I started EC with my 3rd DS when he was 10 months, he did phenomenal, seriously way better than I was expecting considering we just up and started out of the blue.. He did so well for a few weeks, and as he got closer to the 12 month mark he just stopped. He wanted nothing to do with his potty anymore and just constant refusal. I didn't know where to go from there so we just stopped.
Now, with DD, I started when she was 4-6 weeks. She did really well, and it was mostly just upon waking, sometimes before bed, but at least she was getting used to it so I was happy. I find it a lot harder to EC with them in cloth (DS wasn't wearing cloth at the time) since I can't tell when they're dry.
Anyway, last night we were visiting family, she was wearing a disposable and we were leaving so I was going to change her. She was pretty dry so I figured I'd try her over the toilet (never done that before) and she peed as soon as I cued her. When we got home an hour later, she woke up and was still dry, so I tried her over the toilet again, and again right away she peed when I cued her. I'm ecstatic.. but I've NEVER noticed her letting me know she needs to go. I have a general idea of what I should be looking for but I've never noticed anything.
So I guess what I'm asking is what should I be looking for from DD in terms of telling me to potty her?
Also, DD is going on 10 months and I'd like to be prepared for a potential potty strike (is that what DS did?) so how can I avoid that, etc..
02-13-2012, 04:35 PM
Some babies just don't cue a lot. Some things to watch for might be: http://ecisfun.com/babys-cues-and-signals/
When dd was wearing an AIO, I would honestly just stick my thumb or finger in her diaper to check for wetness. I figured if it was dry, no big deal, if it was wet (or poopy! lol) then who was I to complain about my thumb getting a little messy when she was SITTING in it?! Better to get a little wet and be able to change her asap than for her to sit in it even longer just because I was concerned about a little wetness getting on me!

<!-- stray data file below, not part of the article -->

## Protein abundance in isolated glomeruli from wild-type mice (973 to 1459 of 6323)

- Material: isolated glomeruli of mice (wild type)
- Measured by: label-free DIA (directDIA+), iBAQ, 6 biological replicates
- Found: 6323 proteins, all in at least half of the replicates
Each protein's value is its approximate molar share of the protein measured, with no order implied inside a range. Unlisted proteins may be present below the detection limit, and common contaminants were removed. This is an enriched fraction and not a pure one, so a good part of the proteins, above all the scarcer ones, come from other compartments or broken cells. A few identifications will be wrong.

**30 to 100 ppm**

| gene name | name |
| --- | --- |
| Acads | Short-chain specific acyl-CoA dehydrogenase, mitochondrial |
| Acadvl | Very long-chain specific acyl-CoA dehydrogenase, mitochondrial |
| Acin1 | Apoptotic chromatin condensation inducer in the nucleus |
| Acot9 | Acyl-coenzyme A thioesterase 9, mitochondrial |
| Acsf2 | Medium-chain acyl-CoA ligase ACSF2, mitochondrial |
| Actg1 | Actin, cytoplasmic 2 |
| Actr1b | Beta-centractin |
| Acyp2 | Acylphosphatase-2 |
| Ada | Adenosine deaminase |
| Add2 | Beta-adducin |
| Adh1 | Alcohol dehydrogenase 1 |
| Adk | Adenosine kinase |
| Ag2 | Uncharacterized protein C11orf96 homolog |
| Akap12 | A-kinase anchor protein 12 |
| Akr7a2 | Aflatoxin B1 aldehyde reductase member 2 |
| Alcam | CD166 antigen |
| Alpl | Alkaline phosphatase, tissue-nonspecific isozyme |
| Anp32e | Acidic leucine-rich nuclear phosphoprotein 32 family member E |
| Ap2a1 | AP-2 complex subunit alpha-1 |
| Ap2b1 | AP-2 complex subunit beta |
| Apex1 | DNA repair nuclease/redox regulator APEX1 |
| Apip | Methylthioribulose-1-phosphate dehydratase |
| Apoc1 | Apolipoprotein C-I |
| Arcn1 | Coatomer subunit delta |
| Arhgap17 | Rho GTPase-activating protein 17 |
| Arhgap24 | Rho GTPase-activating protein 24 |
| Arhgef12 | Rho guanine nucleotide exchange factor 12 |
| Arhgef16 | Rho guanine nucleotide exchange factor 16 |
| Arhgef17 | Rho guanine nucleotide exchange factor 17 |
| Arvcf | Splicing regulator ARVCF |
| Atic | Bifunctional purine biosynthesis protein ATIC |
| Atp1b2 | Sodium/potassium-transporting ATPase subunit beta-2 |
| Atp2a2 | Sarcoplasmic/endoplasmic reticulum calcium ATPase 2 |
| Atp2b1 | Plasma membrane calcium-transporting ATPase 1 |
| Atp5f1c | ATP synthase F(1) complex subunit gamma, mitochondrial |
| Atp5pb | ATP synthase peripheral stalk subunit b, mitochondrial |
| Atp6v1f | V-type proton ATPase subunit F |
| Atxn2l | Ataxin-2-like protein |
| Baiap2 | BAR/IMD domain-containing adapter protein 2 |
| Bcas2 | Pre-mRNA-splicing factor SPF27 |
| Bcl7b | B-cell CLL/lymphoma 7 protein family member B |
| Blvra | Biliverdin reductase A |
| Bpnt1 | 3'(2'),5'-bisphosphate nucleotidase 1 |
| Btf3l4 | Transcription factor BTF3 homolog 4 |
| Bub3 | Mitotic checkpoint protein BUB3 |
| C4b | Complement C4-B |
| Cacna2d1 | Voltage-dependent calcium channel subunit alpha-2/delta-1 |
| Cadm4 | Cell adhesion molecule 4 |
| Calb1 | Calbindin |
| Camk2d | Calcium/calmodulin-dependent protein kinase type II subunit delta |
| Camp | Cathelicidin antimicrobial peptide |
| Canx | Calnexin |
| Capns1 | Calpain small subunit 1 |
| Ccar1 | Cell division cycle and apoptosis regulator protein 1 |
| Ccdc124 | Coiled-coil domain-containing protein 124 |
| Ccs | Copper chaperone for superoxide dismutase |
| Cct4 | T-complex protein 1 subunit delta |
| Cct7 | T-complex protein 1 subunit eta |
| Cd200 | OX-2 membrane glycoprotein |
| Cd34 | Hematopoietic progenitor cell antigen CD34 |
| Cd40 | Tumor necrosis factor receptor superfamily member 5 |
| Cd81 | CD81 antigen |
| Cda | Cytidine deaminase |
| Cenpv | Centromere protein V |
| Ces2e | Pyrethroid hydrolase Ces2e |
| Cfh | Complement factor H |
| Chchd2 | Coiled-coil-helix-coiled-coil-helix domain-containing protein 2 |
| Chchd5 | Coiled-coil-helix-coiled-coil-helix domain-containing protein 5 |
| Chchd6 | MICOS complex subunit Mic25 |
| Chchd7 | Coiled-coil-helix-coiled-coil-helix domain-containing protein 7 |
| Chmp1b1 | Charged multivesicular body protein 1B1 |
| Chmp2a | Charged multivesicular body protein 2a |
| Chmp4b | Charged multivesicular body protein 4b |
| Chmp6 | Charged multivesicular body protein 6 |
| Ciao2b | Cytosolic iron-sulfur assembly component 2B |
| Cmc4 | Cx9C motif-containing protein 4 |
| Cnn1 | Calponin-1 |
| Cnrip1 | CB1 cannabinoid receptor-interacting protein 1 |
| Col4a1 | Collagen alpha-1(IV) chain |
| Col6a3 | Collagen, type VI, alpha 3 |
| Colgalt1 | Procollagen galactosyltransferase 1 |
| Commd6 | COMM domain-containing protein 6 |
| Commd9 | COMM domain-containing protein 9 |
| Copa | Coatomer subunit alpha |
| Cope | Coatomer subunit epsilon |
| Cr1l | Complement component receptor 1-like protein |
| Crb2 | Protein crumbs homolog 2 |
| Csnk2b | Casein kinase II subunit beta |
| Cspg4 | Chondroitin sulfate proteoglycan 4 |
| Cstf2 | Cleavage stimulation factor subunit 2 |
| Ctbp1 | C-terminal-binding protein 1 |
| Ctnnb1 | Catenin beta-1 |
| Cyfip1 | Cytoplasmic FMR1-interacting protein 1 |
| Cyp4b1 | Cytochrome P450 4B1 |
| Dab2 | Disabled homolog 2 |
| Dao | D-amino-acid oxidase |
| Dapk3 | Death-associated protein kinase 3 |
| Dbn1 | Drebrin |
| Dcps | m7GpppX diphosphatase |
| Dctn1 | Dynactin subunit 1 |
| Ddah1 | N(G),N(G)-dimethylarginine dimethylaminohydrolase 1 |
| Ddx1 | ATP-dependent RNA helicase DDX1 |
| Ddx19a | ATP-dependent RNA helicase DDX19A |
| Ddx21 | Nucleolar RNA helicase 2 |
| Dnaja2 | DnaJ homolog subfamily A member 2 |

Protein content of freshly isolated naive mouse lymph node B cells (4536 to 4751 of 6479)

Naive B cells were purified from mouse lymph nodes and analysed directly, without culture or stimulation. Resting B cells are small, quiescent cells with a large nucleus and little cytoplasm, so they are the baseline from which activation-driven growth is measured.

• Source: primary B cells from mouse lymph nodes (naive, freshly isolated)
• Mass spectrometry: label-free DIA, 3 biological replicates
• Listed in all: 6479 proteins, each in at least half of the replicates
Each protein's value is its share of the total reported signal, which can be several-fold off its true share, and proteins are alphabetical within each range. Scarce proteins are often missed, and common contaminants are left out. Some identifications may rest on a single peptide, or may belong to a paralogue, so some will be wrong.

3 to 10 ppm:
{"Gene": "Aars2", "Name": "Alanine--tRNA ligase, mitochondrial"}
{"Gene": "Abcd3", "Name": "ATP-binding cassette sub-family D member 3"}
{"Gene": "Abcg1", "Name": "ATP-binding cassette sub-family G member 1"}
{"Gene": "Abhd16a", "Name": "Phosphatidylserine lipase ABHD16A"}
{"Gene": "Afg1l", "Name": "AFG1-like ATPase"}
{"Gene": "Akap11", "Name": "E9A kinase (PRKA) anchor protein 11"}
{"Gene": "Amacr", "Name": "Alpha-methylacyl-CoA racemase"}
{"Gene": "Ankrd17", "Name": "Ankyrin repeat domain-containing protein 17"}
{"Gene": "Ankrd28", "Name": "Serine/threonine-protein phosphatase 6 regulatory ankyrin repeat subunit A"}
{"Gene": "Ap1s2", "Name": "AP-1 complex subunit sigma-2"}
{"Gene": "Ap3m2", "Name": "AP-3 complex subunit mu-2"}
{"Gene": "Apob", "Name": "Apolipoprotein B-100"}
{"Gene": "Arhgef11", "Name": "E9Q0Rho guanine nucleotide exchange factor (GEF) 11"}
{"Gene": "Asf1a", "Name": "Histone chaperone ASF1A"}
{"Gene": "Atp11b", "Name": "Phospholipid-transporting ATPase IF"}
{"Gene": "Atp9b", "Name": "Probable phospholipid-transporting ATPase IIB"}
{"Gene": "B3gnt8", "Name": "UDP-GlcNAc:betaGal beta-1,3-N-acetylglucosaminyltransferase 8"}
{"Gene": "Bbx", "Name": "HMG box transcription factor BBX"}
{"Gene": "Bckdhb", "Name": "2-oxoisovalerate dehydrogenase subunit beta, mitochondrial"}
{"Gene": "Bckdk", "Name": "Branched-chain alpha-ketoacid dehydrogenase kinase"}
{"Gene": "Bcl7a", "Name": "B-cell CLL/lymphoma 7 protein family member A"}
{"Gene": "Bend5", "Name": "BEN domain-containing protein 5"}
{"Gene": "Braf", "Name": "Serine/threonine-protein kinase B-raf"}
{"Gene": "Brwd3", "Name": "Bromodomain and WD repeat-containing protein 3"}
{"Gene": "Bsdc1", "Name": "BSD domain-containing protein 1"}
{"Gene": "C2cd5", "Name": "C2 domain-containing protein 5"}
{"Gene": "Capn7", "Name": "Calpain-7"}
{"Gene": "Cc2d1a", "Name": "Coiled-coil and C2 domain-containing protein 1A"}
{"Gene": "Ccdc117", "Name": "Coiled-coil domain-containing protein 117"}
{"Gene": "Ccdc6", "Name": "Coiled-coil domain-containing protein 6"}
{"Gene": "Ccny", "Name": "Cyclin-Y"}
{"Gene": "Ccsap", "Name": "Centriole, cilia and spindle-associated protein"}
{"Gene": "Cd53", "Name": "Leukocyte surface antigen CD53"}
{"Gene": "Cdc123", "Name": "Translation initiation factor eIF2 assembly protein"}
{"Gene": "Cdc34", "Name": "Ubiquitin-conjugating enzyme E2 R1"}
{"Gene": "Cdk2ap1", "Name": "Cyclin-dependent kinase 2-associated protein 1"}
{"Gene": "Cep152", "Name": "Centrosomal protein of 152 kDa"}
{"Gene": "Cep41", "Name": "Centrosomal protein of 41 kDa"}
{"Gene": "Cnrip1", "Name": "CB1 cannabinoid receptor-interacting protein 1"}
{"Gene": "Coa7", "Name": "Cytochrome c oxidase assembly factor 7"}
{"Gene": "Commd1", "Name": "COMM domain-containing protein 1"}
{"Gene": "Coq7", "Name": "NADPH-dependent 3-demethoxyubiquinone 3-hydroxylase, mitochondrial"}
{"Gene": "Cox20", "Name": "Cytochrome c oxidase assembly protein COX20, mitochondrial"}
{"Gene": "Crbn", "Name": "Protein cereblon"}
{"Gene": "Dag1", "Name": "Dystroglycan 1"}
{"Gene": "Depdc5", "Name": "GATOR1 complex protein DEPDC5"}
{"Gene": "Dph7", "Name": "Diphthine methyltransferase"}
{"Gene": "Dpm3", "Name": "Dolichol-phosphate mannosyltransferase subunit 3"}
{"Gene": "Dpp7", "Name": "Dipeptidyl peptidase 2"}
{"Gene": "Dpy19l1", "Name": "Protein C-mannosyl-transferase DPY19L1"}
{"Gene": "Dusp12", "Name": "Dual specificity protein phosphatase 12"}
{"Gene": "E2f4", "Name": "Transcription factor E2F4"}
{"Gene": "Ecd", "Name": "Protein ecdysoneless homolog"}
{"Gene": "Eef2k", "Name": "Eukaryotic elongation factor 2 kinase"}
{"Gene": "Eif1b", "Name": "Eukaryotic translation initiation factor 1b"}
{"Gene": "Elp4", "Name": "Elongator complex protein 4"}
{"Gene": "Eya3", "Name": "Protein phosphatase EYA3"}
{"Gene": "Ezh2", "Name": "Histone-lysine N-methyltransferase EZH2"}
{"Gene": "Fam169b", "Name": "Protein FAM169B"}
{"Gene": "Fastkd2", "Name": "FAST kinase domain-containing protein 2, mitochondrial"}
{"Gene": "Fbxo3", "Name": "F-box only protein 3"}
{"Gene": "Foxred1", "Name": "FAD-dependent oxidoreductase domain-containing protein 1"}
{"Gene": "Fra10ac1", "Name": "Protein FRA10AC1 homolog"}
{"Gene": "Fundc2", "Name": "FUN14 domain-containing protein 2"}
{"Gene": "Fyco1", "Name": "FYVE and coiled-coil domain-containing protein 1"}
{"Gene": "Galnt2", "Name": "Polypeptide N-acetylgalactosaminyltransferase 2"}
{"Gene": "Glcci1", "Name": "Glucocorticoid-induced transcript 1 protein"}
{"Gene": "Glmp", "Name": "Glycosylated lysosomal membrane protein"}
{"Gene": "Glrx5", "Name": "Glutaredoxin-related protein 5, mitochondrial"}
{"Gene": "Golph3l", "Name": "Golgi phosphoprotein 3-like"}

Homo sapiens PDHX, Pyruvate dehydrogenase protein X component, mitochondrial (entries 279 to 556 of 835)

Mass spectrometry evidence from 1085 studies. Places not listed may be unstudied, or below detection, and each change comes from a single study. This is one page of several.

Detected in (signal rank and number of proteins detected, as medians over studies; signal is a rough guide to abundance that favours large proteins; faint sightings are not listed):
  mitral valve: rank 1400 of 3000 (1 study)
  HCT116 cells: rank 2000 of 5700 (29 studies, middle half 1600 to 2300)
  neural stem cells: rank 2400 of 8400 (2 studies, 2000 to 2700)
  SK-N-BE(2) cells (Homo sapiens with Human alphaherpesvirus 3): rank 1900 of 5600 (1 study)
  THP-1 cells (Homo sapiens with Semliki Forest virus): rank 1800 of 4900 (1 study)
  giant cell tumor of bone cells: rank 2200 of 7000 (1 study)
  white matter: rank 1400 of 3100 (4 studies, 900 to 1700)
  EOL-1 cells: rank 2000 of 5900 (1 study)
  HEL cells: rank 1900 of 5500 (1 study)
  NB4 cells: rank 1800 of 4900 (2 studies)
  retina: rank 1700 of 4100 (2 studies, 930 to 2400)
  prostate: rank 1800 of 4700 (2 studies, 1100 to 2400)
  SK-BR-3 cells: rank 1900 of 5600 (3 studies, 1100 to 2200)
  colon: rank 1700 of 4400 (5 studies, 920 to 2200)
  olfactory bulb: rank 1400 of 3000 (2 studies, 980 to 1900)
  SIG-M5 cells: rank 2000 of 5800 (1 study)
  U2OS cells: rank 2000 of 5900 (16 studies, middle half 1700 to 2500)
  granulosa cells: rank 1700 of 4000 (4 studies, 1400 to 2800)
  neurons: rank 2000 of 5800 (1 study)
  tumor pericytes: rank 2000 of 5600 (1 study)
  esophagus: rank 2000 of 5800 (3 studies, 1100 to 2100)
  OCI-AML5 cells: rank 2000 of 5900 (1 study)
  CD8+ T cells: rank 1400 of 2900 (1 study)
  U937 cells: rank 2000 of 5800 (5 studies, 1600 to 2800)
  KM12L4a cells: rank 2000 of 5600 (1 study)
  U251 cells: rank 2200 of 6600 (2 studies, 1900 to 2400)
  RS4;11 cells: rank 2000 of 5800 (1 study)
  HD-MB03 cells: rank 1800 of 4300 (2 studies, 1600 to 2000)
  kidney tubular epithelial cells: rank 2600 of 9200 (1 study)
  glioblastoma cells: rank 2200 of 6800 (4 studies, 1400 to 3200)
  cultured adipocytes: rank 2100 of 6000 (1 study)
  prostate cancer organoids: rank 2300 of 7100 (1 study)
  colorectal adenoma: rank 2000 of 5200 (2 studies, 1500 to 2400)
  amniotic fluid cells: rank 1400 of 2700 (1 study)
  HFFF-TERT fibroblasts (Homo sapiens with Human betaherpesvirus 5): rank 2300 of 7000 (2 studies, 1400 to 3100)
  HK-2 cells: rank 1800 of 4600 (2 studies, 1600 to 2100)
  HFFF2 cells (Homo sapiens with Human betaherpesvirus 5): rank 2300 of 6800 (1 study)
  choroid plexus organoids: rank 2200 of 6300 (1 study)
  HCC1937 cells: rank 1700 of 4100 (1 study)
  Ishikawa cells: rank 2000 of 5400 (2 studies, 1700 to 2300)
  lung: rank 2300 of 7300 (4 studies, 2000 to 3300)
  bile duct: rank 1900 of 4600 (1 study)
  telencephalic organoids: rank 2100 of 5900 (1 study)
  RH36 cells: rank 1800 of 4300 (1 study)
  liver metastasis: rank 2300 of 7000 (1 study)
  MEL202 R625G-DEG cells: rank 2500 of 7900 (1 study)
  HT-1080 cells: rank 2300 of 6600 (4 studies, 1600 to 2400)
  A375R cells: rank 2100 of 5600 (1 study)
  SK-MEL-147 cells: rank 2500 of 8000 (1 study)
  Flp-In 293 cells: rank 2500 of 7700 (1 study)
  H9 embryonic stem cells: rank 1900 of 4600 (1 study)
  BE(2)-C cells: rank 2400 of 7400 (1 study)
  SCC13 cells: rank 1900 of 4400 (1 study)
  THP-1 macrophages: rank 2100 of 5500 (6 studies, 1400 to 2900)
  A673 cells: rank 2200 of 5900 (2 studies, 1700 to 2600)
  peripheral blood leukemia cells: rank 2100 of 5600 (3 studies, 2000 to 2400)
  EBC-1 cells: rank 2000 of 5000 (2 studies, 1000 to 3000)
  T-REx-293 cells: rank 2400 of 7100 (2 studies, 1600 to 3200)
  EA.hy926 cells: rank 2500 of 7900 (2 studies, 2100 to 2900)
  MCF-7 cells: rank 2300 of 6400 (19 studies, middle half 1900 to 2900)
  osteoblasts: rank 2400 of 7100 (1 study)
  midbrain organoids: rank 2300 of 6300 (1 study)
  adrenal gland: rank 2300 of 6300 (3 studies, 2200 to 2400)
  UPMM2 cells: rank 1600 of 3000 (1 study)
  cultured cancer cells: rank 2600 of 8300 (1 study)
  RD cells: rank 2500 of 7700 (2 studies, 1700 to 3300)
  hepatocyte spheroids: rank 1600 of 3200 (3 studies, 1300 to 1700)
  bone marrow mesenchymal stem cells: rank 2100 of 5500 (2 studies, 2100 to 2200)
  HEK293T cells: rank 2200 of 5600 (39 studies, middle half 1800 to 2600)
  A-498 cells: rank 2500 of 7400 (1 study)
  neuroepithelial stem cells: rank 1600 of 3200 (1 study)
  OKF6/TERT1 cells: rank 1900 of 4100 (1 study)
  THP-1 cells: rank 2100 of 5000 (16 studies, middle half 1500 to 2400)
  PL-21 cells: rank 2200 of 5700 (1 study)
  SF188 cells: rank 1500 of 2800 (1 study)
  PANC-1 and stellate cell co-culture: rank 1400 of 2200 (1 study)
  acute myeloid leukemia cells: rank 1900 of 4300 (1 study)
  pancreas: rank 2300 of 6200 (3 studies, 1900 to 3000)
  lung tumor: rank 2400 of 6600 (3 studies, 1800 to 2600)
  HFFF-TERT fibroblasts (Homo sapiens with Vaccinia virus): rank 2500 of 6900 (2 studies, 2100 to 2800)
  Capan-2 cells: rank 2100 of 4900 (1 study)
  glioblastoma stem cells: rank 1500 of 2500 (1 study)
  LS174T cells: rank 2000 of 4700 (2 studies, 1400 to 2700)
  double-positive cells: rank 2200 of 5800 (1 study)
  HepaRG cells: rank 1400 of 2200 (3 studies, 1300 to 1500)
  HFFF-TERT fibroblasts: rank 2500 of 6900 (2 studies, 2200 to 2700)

she also rarely wore pants at home ;) and even when out if she was in a dress it was still super easy to check her.
To avoid potty strikes I think the best thing we can do for our babies is to NOT praise them a ton when they are going often and easily. I know, it sounds backwards, but if we praise a lot then they start to get used to it or do it for the praise. We want them doing it for themselves - not us. I think I've written novels on this topic before so I'll see if I can link to another post instead of retyping :giggle:
Best of luck! It sounds like you two are really getting some good communication down!
02-13-2012, 08:49 PM
Here's a thread on potty pauses :wub: http://diaperswappers.com/forum/showthread.php?t=1077876&highlight=praise
Excerpt from The Diaper Free Baby by Christine Gros-Loh found on page 158-159:
The Perils of Praise
By the way, I want to make one little comment about how important it is to allow this pottying experience to belong to your child and not to you or anyone else. You'll notice that throughout the book, I have encouraged you to acknowledge when your child is going to the bathroom. This is a really important part of maintaining your child's bodily awareness and cluing him in to the fact that he's going to the bathroom.
You're probably very delighted for your child - which is a really good, in fact, a wonderful, thing! Your warmth and enthusiasm make the potty process pleasant and positive for your child. But I have never told you to say "Good Boy!" or "Good job!" or to offer any sort of general praise like that. I've noticed that many EC'ers avoid the use of praise or rewards because they want their children to know that this accomplishment is theirs and theirs alone. They don't want to inadvertently encourage their children to use the toilet for external validation (such as a reward or to please the parent.) And just as we usually don't reward our children for eating or sleeping, going to the bathroom in the potty is another matter-of-fact process (especially if you're been doing it all of your life.)
That said, I am not at all saying you should stifle your positive feelings. Acknowledging your child's accomplishment, perhaps by saying how good it must feel for her, or by expressing delight for her that she's gotten the hang of this concept, will leave the whole experience right where it belongs - with her. (By the same token, this is why it is so important to remain unemotional, matter of fact, and supportive if your child has a miss.)